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Author Topic: What does this circuit do?  (Read 2903 times)

Offline Geezer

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What does this circuit do?
« on: 25/08/2009 22:52:44 »



If the input and the output of the buffer are shorted together, it can't be doing much - right?



 

Offline RD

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What does this circuit do?
« Reply #1 on: 26/08/2009 03:41:57 »
Looks like an inverter circuit without the resistors drawn in




http://www.play-hookey.com/analog/experiments/basic_op_amp_inverter.html
« Last Edit: 26/08/2009 03:44:50 by RD »
 

Offline Geezer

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What does this circuit do?
« Reply #2 on: 26/08/2009 04:06:48 »
Nope. I should have mentioned  :D  It's a digital non-inverting buffer.
 

Offline syhprum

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What does this circuit do?
« Reply #3 on: 26/08/2009 06:18:10 »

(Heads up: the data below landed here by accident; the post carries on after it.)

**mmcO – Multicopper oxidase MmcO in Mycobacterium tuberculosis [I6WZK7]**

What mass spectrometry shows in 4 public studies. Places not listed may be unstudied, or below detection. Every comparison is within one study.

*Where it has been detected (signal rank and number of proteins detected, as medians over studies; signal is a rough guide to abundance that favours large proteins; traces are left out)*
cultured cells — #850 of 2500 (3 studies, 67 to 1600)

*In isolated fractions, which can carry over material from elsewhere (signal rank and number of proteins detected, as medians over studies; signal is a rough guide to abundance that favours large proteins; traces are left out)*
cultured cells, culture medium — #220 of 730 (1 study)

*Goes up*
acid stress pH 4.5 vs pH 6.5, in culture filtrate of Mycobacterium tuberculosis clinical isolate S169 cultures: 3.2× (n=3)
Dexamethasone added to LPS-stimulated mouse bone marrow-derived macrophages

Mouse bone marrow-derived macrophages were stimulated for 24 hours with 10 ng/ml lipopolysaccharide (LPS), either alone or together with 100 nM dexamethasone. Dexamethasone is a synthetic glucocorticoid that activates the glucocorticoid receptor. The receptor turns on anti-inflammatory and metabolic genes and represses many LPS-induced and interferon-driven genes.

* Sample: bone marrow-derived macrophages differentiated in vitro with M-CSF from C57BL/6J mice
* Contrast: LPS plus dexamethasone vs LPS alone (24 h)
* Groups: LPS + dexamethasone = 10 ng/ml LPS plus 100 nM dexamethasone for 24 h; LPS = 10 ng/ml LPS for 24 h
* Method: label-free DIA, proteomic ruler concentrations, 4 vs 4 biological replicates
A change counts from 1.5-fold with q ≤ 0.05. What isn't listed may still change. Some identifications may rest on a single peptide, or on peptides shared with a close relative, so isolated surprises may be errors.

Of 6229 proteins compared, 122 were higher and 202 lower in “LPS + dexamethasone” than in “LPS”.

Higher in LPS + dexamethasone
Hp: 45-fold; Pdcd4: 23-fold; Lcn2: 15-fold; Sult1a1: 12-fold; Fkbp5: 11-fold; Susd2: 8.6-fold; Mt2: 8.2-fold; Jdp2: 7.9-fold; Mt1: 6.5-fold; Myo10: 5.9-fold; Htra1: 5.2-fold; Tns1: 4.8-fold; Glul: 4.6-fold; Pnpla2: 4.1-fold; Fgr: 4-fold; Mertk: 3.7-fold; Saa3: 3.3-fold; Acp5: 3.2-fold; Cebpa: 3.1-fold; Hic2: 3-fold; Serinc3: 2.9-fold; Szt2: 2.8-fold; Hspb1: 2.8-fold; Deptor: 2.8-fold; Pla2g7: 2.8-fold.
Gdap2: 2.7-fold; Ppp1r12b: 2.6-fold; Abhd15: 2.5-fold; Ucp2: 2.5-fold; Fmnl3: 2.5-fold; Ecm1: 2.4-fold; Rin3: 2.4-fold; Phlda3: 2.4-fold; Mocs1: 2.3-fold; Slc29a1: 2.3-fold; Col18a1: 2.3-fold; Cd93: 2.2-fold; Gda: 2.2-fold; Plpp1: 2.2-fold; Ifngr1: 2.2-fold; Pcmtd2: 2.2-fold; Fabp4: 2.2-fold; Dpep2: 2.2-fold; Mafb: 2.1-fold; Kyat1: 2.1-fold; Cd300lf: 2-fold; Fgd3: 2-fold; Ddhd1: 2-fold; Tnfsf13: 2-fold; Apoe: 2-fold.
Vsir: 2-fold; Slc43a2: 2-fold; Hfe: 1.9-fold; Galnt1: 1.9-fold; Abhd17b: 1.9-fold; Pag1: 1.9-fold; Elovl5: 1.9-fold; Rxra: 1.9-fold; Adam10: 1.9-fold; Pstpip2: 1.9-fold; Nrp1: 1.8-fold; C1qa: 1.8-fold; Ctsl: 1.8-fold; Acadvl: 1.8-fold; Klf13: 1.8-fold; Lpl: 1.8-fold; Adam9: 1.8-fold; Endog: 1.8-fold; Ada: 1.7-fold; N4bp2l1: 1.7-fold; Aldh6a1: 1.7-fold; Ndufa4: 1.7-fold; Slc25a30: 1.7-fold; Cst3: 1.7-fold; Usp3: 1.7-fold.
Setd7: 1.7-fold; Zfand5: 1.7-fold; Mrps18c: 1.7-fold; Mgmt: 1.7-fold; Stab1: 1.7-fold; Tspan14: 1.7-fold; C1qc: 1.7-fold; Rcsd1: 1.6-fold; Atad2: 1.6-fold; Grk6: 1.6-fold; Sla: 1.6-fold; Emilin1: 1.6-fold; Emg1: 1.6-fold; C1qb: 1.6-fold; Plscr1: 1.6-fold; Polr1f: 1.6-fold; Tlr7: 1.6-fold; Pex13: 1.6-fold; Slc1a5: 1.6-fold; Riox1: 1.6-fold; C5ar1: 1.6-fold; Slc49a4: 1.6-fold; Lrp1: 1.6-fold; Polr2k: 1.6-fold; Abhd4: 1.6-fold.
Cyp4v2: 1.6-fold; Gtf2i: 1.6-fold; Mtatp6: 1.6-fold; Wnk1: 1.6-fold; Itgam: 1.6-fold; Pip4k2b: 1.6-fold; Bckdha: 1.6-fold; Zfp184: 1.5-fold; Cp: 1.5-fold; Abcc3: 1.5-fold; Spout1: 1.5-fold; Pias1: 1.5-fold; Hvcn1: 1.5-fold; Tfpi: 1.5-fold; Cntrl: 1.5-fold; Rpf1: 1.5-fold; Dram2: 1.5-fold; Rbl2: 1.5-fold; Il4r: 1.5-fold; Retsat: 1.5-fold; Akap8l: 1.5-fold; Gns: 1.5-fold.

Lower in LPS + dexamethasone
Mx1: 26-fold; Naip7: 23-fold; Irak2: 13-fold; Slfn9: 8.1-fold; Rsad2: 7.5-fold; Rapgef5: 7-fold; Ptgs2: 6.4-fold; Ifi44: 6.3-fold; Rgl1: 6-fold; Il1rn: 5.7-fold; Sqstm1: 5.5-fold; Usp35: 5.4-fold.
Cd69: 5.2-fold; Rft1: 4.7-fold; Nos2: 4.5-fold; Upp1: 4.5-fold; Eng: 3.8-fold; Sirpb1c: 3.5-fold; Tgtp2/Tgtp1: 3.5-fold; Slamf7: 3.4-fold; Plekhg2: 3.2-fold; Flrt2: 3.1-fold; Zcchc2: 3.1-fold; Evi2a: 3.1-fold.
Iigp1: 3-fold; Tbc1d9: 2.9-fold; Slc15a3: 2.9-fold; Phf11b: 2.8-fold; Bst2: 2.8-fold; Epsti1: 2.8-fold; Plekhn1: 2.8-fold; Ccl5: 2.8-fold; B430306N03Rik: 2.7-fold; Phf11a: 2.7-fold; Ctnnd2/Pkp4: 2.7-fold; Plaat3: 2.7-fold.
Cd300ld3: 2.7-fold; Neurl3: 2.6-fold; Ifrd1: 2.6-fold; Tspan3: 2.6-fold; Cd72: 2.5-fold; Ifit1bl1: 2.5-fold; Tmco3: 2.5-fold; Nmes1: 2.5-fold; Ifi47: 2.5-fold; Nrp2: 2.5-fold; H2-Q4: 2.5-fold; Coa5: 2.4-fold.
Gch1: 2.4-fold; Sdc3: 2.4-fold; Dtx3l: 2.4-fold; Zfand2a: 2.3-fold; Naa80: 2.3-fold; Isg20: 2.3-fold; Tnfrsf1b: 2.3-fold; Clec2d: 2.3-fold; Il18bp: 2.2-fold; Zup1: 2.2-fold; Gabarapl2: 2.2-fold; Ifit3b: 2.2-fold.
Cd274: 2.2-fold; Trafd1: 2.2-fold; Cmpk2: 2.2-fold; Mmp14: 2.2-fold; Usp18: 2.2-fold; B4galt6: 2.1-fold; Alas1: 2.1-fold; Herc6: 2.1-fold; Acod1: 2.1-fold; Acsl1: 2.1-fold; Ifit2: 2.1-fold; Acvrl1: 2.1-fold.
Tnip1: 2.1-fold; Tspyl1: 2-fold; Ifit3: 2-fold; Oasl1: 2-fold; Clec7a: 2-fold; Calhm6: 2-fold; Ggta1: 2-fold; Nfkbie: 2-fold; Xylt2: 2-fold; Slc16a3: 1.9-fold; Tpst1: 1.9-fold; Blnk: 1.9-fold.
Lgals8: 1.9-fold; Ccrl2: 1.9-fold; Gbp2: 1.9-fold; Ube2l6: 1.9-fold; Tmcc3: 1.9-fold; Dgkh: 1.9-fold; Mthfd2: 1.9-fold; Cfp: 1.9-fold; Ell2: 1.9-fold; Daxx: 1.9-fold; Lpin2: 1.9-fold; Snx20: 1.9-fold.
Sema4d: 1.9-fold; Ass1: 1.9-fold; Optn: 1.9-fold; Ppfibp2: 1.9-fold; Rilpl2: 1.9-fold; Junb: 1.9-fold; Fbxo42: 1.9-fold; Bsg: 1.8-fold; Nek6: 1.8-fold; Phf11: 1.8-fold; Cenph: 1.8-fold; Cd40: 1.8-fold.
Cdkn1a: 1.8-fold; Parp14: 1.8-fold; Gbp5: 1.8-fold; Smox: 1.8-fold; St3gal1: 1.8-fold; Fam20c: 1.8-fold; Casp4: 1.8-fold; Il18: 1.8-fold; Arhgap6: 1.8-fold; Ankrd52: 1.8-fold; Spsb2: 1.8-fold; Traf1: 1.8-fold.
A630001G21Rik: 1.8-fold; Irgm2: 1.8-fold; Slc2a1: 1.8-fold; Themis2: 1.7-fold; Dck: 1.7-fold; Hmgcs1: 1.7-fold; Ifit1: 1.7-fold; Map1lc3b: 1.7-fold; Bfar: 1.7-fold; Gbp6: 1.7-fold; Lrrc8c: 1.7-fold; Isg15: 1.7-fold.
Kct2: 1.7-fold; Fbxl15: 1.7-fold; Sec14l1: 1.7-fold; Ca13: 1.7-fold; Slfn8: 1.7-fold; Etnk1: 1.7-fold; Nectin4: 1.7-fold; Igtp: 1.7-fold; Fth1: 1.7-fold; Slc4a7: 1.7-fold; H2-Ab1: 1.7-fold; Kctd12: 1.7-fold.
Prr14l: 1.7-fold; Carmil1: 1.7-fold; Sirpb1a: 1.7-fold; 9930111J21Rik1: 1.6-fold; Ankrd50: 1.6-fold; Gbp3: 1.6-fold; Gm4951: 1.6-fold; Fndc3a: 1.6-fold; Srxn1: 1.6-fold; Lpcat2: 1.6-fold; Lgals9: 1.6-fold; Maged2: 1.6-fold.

The output goes directly to the switch contact hence the output voltage must follow the voltage there, as the chip is non inverting its output will follow its input after a few nano seconds so there will be a current forced into the chip until it settles down but this will do no damage.
 

Offline RD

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« Last Edit: 26/08/2009 06:40:14 by RD »
 

Offline Geezer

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What does this circuit do?
« Reply #5 on: 26/08/2009 06:41:33 »
RD is correct. Yes, it's a de-bounce circuit. Well done!

The buffer acts as a memory while the switch is open circuit. The feedback loop is rather "extreme", most people would prfer to see a resistor there, but it's not really necessary for the reasons that Syhprum points out. Further, board tester circuits frequently drive the outputs of gates against their will. It's not a problem as long as you only do it for short intervals.

The set and reset from the switch do their job with extreme prejudice, so they are bound to overcome the extreme feedback path. BTW, the feedback path is deliberately drawn to not look like a feedback path!
 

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What does this circuit do?
« Reply #5 on: 26/08/2009 06:41:33 »

 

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